“With no large-scale batteries participating in the wholesale market in New York, the first day we turned the battery on it was exciting to see if all our internal models were correct in how the battery would behave,” KCE's COO Dan Fitzgerald told us.
New York’s energy storage deployment target of 1.5GW by 2025, roundly welcomed by the industry when introduced at the beginning of 2018, has been ‘doubled’ to 3GW - by 2030.
New York plans to incentivise commercial and industrial (C&I) solar-plus-storage projects, kicking off by making $40 million funding available to support 50MW of storage paired with solar from early November.
Up to US$6.3 million in funding will support the commercialisation of emerging energy storage technologies in New York, from public benefit corporation NYSERDA (New York State Energy Research & Development Agency).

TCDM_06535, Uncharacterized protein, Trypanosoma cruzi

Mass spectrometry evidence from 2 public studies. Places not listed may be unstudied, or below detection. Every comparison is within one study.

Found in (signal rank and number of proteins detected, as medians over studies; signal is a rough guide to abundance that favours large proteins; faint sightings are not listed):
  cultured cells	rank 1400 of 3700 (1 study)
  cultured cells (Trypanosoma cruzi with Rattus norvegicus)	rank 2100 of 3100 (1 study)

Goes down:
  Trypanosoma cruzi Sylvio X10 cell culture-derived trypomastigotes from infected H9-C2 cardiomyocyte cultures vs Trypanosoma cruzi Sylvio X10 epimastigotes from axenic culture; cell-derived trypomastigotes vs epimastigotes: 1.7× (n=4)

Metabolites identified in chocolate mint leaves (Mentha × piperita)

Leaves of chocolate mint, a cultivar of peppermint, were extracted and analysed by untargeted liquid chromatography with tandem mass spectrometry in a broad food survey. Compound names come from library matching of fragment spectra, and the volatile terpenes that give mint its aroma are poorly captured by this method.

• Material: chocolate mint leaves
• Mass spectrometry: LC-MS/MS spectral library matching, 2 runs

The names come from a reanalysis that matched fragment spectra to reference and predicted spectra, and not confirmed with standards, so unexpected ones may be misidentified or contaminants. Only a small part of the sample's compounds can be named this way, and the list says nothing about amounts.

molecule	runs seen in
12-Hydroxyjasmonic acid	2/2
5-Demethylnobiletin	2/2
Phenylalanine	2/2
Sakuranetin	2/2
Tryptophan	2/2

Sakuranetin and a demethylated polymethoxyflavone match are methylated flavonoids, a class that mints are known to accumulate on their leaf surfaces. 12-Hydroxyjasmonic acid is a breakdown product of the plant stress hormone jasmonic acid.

Projects that demonstrate how energy storage can benefit a wide range of stakeholders and the electric grid can compete for US$15.5 million of funding from the New York State Energy Research and Development Authority (NYSERDA).
A drive aimed at reducing the soft costs of distributed energy storage systems by the New York State Energy Research and Development Authority (NYSERDA) could award over US$8 million of funding.
Nine companies conducting research and development projects in energy storage have partnered with, and are set to receive financial support from, the New York State Energy Research and Development Authority (NYSERDA).
Earlier this year New York governor Andrew Cuomo unveiled plans for an “energy modernisation initiative that will fundamentally transform the way electricity is distributed and used in New York State”. This will include the creation of a leading energy storage marketplace, argues Bill Radvak, chief executive officer of American Vanadium, whose company recently installed a vanadium flow battery storage system for New York’s Metropolitan Transport Authority in Manhattan.